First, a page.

Economics at your fingertips  

When to choose the simple average in forecast combination

Sebastian M. Blanc and Thomas Setzer

Journal of Business Research, 2016, vol. 69, issue 10, 3951-3962

Abstract: Numerous forecast combination techniques have been proposed. However, these do not systematically outperform a simple average (SA) of forecasts in empirical studies. Although it is known that this is due to instability of learned weights, managers still have little guidance on how to solve this “forecast combination puzzle”, i.e., which combination method to choose in specific settings. We introduce a model determining the yet unknown asymptotic out-of-sample error variance of the two basic combination techniques: SA, where no weightings are learned, and so-called optimal weights that minimize the in-sample error variance. Using the model, we derive multi-criteria boundaries (considering training sample size and changes of the parameters which are estimated for optimal weights) to decide when to choose SA. We present an empirical evaluation which illustrates how the decision rules can be applied in practice. We find that using the decision rules is superior to all other considered combination strategies.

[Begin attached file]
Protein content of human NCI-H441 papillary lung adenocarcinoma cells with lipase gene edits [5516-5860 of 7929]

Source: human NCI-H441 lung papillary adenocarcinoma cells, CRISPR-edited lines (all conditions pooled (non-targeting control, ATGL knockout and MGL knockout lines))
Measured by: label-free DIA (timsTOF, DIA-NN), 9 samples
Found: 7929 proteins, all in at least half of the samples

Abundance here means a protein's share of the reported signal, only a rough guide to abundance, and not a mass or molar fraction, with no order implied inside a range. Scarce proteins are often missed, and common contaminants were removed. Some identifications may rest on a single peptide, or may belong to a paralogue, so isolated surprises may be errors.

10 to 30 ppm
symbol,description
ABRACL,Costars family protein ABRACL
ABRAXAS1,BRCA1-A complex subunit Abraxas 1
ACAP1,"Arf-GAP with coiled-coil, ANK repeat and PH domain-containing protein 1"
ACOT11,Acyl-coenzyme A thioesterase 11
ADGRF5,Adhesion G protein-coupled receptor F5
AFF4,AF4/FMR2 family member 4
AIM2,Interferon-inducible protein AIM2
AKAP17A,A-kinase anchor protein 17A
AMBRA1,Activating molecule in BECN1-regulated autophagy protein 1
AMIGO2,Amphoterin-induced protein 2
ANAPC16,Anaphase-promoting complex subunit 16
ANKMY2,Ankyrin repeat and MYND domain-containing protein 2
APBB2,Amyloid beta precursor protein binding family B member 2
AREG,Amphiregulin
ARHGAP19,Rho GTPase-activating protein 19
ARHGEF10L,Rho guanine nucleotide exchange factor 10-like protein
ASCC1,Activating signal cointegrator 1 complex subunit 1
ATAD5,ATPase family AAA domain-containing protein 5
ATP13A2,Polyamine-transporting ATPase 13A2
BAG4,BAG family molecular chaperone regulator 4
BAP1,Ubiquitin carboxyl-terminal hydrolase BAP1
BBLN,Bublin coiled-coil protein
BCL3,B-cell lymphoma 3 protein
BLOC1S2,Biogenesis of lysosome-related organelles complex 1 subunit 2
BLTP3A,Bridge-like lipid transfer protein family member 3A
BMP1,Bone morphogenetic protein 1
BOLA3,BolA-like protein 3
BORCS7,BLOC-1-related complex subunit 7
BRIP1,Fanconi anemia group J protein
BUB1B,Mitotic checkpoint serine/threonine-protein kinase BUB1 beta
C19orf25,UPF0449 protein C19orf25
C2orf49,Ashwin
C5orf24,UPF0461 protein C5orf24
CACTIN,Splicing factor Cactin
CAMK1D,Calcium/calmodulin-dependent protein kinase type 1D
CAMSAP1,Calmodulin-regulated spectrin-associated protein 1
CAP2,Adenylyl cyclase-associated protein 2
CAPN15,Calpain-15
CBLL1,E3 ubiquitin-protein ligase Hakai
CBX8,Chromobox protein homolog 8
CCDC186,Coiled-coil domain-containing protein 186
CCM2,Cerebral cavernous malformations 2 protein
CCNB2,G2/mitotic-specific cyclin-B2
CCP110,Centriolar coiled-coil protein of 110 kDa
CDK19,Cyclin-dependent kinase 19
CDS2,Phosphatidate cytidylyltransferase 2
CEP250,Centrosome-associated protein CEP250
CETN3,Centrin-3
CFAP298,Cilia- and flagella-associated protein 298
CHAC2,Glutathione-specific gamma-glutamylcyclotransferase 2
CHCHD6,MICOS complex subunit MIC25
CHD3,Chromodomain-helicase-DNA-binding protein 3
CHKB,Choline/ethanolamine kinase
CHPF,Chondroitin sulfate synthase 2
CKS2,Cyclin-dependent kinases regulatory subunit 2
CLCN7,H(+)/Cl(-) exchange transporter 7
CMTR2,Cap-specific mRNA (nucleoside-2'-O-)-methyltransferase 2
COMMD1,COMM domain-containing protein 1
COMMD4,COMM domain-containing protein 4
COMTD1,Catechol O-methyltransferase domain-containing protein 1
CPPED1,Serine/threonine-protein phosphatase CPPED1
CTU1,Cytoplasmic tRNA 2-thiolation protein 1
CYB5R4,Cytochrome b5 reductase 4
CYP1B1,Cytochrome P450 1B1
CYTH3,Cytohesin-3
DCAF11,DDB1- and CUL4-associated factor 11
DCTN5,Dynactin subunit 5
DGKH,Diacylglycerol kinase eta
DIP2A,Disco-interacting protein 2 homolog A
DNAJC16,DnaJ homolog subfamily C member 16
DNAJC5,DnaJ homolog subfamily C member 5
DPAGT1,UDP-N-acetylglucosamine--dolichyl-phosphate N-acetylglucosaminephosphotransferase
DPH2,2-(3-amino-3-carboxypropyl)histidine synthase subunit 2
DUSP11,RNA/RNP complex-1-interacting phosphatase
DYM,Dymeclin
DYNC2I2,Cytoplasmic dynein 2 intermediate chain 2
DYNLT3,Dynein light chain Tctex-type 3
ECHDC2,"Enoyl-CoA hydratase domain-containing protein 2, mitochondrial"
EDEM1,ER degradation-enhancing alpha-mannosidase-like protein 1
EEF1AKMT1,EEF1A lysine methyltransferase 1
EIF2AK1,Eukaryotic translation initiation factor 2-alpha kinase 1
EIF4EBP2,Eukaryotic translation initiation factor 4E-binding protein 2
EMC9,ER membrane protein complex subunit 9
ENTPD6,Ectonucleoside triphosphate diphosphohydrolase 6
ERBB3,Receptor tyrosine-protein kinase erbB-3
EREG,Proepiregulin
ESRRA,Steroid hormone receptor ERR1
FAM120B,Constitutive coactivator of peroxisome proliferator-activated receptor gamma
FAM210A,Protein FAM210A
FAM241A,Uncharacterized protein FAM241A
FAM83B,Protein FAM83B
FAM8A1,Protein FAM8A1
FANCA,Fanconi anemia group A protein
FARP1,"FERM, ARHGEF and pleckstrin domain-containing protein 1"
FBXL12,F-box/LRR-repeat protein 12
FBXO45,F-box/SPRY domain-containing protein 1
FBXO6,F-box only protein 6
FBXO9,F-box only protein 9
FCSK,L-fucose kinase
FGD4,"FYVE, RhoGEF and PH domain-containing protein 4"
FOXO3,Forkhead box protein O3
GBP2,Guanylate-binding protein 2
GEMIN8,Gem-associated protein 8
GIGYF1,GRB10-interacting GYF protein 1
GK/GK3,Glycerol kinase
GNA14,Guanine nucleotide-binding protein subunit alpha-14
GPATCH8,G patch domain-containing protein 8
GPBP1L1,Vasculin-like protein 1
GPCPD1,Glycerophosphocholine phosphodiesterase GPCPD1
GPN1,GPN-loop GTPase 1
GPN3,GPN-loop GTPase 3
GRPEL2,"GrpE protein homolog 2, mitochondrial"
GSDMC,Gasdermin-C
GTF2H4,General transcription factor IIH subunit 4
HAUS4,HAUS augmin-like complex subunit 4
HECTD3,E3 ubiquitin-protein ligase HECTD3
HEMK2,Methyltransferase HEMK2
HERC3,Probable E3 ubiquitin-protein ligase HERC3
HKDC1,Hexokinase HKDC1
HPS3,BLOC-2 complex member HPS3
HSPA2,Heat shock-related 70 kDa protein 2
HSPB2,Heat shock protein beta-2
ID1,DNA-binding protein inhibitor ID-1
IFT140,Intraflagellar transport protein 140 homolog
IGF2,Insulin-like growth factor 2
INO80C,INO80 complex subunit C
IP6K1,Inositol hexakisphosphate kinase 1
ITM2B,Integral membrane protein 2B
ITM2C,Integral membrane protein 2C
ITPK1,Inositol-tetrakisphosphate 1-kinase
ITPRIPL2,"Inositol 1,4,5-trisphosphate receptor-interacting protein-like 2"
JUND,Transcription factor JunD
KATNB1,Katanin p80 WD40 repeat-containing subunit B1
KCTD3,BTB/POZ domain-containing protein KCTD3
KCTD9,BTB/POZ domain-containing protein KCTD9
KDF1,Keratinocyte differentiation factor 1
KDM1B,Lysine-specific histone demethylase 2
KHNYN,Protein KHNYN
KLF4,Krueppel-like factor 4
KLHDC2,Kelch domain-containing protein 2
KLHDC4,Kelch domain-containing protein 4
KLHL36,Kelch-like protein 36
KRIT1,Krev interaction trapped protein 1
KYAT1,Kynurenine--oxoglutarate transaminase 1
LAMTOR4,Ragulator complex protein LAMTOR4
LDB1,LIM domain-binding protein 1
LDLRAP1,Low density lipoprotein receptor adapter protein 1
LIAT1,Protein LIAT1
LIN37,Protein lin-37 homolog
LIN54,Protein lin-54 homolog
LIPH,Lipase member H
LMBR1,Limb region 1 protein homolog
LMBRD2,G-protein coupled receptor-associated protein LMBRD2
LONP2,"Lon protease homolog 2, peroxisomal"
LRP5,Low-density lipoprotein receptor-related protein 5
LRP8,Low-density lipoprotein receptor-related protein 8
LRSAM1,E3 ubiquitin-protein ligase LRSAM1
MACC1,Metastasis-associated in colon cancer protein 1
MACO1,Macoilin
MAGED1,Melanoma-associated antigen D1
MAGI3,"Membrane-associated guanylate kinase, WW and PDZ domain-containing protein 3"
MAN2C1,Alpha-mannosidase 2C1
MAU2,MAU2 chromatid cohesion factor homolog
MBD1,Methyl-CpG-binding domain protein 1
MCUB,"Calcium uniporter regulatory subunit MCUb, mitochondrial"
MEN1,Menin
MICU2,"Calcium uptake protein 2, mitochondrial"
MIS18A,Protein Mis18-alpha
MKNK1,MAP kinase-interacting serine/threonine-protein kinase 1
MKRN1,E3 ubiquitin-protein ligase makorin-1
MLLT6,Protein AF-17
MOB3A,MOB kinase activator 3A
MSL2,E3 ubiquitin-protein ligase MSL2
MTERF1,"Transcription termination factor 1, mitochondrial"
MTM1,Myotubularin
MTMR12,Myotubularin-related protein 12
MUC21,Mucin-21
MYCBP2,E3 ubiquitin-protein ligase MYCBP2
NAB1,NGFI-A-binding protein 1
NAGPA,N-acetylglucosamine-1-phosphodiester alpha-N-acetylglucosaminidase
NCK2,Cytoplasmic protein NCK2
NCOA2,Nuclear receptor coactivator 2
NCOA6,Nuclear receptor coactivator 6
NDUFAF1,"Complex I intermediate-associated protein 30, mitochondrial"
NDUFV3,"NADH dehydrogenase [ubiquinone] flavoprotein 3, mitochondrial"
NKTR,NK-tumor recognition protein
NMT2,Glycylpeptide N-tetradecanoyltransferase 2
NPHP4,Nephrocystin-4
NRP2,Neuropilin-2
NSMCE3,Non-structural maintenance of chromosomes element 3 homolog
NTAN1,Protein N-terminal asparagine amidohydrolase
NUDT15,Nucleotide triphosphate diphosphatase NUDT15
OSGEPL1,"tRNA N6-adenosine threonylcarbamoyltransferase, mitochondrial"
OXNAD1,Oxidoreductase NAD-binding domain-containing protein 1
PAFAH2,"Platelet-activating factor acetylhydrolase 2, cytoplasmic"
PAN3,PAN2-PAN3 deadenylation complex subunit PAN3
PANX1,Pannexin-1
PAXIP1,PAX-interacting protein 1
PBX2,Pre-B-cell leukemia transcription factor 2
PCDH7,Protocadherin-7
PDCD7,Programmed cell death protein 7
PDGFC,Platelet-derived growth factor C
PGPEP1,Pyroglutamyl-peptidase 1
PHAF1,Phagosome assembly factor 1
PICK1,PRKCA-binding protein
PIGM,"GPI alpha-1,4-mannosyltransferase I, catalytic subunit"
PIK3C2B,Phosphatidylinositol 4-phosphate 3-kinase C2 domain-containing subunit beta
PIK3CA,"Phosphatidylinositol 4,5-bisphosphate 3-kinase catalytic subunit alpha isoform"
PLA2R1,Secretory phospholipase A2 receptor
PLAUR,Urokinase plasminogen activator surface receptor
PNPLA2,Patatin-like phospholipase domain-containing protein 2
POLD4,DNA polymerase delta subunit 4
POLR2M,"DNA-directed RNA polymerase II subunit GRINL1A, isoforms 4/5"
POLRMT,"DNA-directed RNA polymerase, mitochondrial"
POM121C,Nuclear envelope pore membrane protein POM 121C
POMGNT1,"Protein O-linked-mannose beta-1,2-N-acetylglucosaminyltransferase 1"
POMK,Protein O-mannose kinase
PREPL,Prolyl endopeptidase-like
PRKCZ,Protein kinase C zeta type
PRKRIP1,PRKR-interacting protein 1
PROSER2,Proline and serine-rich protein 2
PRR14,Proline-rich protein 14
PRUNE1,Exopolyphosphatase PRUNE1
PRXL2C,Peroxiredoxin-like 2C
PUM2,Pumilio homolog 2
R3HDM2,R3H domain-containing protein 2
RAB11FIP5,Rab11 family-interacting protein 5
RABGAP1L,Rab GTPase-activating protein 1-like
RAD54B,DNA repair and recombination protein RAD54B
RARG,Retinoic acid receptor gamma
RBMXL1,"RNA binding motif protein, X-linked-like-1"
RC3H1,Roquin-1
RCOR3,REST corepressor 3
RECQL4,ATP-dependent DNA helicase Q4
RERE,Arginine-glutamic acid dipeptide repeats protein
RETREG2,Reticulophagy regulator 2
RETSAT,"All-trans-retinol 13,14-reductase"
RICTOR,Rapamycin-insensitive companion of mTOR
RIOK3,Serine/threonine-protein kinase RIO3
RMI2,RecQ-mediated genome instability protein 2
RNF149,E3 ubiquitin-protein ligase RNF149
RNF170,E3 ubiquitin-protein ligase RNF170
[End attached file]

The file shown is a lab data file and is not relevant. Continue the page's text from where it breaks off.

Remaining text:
Keywords: Forecast combination; Simple average; Optimal weights; Structural changes (search for similar items in EconPapers)
Date: 2016
References: View references in EconPapers View complete reference list from CitEc
Citations Track citations by RSS feed

Downloads: (external link)
Full text for ScienceDirect subscribers only

Related works:
This item may be available elsewhere in EconPapers: Search for items with the same title.

Export reference: BibTeX RIS (EndNote, ProCite, RefMan) HTML/Text

Persistent link:

Access Statistics for this article

Journal of Business Research is currently edited by A. G. Woodside

More articles in Journal of Business Research from Elsevier
Bibliographic data for series maintained by Dana Niculescu ().

Page updated 2018-09-06
Handle: RePEc:eee:jbrese:v:69:y:2016:i:10:p:3951-3962